Definitions

from The Century Dictionary.

  • To free from a dam, mound, or obstruction.

from the GNU version of the Collaborative International Dictionary of English.

  • transitive verb To free from a dam, mound, or other obstruction.

from Wiktionary, Creative Commons Attribution/Share-Alike License.

  • verb To remove a dam from a river
  • verb To remove an obstruction (physically or figuratively)

Etymologies

Sorry, no etymologies found.

Examples

  • And yet, Non omnem molitor quae fluit undam videt, the miller sees not all the water that goes by his mill: no doubt, but, as in our days, these were of the commonalty, all the great ones were not so much as called in question for it.

    Anatomy of Melancholy

  • The caterpillar had thoughtfully recovered his pack, which lay nearby, apparently undam-aged.

    Sentenced To Prism

  • But the word was not yet spoken which was to undam the pent-up torrent, and bear down with unrelenting vengeance upon the now exulting columns of the enemy.

    The Ontario Readers: The High School Reader, 1886

  • Stella, mihi, multumque pares bacchamur ad aras et sociam doctis haurimus ab amnibus undam. at te nascentem gremio mea prima recepit260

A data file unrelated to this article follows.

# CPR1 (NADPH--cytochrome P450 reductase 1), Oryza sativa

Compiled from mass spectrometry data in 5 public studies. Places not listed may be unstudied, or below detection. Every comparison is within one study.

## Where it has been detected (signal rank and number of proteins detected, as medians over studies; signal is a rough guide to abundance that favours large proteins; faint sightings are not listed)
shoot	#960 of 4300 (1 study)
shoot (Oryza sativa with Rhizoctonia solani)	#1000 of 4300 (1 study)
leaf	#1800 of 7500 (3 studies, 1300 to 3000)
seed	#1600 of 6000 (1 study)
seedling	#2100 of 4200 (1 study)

The Marriage of Stella and Violentilla

  • He told himself he was become a philosopher, and was far from suspecting the terrible passions which the future was to undam.

    The Conqueror

  • _Ingentem foribus domus alla superbis_ Mane _salutantûm totis vomit aedibus undam_.

    Conspiracy of Catiline and the Jurgurthine War

  • But the word was not yet spoken which was to undam the pent-up torrent, and bear down with unrelenting vengeance upon the now exulting columns of the enemy.

    Charles O'Malley — Volume 2

  • This is the true glory of man, that "one generation doth not pass away, and another come," velut unda supervenit undam; but that we leave our improvements behind us.

    Thoughts on Man: His Nature, Productions, and Discoveries

  • Just as the Marquand Chapel and its organ will be a good fit for Mr. Suzuki's early-music repertoire come April, he said, so too were the grander 2,695-seat Woolsey Hall and the Newberry organ suited for epic pieces like Mr. Preston's concert closer, Liszt's Fantasy and Fugue on the Chorale "Ad nos, ad salutarem undam."

    NYT > Home Page

  • Quid celebras auratam undam, et combusta pyropis ii.

    Poems of Henry Vaughan, Silurist, Volume II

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